In the proposal, President Ikeda stressed that dialogue is key to the genuine empathetic understanding that leads to action. Noting that “the irony of humanitarian crises is that the deeper the gravity of people’s plight, the less they are heard,” he encouraged us to listen to the voices of those affected, to focus on their inherent dignity and potential rather than their current dire status and to “recast the world map in our hearts.”
President Ikeda has issued peace proposals since 1983 to the international community addressing global issues every year. Philosopher, author and peacebuilder, he has been president of the Soka Gakkai International Buddhist association since 1975. His annual peace proposals are issued on Jan. 26 to commemorate the founding of the SGI.
See www.daisakuikeda.org to access his proposals.
Calligraphy by SGI President Ikeda of the lyrics to the “Song of Human Revolution” was introduced during the 15th Soka Gakkai Headquarters Leaders Meeting of the New Era of Worldwide Kosen-rufu, held on Jan. 9, 2016, at the Josei Toda Commemorative Hall in Tokyo.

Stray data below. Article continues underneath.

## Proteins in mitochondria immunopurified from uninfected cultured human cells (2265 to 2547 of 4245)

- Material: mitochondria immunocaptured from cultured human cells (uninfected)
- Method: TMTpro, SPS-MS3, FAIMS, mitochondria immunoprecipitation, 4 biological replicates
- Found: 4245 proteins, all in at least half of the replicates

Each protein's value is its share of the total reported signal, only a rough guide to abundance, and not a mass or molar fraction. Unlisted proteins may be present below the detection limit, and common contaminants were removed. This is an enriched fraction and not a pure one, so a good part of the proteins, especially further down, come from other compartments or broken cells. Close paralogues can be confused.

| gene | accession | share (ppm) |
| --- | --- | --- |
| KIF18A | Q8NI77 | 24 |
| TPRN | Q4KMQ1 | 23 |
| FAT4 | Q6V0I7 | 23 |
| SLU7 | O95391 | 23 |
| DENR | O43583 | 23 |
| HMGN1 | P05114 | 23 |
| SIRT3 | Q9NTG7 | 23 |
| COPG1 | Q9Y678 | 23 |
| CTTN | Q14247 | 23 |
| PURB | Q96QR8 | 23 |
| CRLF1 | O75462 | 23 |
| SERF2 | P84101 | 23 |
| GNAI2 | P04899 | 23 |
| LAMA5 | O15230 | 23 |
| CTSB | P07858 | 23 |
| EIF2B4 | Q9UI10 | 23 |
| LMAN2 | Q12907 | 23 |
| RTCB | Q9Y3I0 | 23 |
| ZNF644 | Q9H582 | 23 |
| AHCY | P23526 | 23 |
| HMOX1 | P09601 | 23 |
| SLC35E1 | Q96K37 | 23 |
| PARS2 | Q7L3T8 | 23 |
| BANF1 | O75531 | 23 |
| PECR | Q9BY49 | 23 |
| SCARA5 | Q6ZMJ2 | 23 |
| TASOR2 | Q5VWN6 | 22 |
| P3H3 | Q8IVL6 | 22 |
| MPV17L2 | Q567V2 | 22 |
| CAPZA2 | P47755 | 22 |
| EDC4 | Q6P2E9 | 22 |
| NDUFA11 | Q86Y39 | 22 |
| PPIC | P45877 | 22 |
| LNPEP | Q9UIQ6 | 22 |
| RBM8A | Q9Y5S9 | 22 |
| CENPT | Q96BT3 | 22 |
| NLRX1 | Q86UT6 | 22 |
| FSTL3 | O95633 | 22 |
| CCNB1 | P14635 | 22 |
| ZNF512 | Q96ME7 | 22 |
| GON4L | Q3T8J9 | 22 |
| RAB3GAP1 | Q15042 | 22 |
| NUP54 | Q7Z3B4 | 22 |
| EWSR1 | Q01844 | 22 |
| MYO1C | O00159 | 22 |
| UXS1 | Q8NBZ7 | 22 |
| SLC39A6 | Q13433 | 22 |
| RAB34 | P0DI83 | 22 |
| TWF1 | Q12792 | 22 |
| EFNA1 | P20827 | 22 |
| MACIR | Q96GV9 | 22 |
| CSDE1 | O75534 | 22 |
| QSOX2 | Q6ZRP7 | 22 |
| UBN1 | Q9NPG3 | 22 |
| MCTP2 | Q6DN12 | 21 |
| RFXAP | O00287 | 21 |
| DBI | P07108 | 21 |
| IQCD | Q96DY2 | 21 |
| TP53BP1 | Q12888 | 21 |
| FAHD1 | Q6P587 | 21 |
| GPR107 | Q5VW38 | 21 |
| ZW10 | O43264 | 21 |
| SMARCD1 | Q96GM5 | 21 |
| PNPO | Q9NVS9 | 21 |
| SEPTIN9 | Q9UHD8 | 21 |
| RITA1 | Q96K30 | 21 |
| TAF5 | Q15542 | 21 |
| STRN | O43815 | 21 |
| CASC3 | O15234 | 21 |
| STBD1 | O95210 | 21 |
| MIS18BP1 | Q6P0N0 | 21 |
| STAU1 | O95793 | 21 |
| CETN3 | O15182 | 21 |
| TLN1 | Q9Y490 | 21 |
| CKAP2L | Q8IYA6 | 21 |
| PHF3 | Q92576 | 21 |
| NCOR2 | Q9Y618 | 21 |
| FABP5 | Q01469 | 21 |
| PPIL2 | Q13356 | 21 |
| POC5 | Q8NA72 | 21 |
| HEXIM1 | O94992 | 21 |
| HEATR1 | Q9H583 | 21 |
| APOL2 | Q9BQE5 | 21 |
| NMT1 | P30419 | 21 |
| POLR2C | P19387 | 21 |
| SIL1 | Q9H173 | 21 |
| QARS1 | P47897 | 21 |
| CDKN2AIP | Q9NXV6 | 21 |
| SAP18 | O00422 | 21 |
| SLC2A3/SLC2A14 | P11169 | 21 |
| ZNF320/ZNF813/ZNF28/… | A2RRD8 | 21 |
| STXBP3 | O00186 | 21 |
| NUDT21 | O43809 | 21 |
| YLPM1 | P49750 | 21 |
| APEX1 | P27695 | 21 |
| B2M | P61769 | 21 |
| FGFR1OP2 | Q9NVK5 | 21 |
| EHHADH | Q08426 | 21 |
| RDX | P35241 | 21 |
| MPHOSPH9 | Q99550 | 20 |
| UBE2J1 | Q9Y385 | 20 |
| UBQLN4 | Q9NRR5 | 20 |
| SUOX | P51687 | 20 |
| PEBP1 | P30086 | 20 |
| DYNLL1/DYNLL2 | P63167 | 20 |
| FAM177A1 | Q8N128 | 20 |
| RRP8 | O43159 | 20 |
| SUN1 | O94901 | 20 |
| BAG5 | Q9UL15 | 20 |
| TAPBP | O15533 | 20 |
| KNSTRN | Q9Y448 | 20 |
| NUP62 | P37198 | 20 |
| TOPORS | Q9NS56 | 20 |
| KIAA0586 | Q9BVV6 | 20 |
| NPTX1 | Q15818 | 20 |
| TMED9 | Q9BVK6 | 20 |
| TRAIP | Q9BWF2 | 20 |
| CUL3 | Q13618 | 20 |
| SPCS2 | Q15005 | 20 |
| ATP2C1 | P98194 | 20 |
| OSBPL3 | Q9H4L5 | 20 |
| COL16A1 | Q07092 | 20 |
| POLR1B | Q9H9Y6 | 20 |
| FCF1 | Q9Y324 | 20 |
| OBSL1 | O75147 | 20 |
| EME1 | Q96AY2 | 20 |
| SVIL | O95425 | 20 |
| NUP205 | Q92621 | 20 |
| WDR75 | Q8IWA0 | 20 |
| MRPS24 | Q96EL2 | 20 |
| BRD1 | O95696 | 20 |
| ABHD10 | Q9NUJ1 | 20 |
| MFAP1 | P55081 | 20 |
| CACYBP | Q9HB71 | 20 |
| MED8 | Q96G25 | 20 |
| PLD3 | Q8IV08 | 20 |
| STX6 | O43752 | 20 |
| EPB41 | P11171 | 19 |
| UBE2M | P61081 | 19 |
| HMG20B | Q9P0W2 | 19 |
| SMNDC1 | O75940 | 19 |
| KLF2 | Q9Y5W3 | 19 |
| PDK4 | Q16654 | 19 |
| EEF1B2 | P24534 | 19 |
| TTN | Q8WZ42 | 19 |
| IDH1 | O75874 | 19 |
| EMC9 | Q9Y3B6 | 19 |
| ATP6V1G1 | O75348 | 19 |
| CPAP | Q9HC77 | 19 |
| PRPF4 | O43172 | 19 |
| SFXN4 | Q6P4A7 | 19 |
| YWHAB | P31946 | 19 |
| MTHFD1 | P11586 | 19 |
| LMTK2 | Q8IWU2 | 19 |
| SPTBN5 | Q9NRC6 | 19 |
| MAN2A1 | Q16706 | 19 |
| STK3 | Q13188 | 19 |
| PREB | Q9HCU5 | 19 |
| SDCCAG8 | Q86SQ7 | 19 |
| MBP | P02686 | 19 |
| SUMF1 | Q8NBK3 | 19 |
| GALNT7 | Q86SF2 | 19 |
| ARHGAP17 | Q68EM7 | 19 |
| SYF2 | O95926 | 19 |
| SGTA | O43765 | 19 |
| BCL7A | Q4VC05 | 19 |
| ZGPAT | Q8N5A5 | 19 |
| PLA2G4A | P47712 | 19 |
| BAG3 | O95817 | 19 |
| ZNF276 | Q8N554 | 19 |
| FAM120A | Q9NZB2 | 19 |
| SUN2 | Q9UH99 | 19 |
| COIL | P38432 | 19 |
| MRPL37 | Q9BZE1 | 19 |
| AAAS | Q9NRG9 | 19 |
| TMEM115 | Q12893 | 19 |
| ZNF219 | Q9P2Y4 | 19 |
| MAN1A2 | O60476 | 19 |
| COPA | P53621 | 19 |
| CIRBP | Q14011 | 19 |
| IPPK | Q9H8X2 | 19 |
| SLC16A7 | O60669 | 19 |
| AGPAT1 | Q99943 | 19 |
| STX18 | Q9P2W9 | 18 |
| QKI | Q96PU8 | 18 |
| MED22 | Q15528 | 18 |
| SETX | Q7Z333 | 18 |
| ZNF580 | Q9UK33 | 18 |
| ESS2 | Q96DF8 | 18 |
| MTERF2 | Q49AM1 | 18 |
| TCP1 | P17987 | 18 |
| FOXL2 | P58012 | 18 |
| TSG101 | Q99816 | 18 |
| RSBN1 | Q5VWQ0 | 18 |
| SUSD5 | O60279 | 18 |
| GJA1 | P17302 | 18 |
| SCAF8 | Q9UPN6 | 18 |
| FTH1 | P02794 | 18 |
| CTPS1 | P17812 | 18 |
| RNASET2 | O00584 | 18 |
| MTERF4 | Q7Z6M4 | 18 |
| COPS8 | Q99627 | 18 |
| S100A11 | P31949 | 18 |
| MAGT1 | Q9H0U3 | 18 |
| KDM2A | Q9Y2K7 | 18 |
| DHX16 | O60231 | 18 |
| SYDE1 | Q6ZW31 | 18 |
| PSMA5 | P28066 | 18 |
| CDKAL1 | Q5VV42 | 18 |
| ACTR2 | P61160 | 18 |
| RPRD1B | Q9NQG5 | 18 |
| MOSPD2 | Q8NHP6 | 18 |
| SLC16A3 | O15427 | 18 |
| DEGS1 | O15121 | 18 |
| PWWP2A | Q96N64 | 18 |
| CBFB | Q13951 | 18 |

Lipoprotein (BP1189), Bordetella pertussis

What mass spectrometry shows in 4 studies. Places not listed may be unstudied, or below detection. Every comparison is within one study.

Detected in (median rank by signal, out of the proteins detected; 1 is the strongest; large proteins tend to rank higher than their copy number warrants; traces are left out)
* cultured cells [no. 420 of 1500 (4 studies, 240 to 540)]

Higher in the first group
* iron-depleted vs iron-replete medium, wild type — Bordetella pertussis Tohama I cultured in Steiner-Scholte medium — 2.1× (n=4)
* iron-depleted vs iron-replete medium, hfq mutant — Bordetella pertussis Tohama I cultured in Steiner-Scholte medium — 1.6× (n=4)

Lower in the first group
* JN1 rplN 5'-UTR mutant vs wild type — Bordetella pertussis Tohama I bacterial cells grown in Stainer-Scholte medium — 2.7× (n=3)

The calligraphy opens with this inscription: “Dedicated to all my brothers and sisters of the Soka Gakkai, as I pray for the continued well-being and safety of all my fellow comrades who are advancing courageously for kosen-rufu.”
Together with these words, the date “July 18, 1976” is handwritten by brush. It was on that date 40 years ago that the “Song of Human Revolution” was introduced.
TAMUNING, Guam—Daisaku Ikeda established the Soka Gakkai International in Guam on Jan. 26, 1975, during the First World Peace Conference, a gathering of Soka Gakkai representatives from 51 countries and territories.
In conjunction with the SGI’s 41st anniversary, more than 3,000 Guamanian citizens gathered Jan. 23–24 for the fourth annual Latte Peace Festival promoting peace, friendship and cultural exchange.
Judith T. Won Pat, speaker of the 34th Guam Legislature, presented two resolutions on behalf of the Guam Legislature—one signed by Gov. Eddie Baza Calvo, declaring Jan. 26, 2016, “Dr. Daisaku Ikeda and SGI Appreciation Day” and the other issued by Speaker Won Pat and Legislative Secretary Tina Rose Muña Barnes, which commends SGI President and Mrs. Ikeda’s “tireless efforts and dedication to promoting world peace.”
The annual festival is hosted by the Tamuning-Tumon-Harmon Mayor’s Office and held at Tamuning Park, located across from the former International Trade Center, where the SGI was established.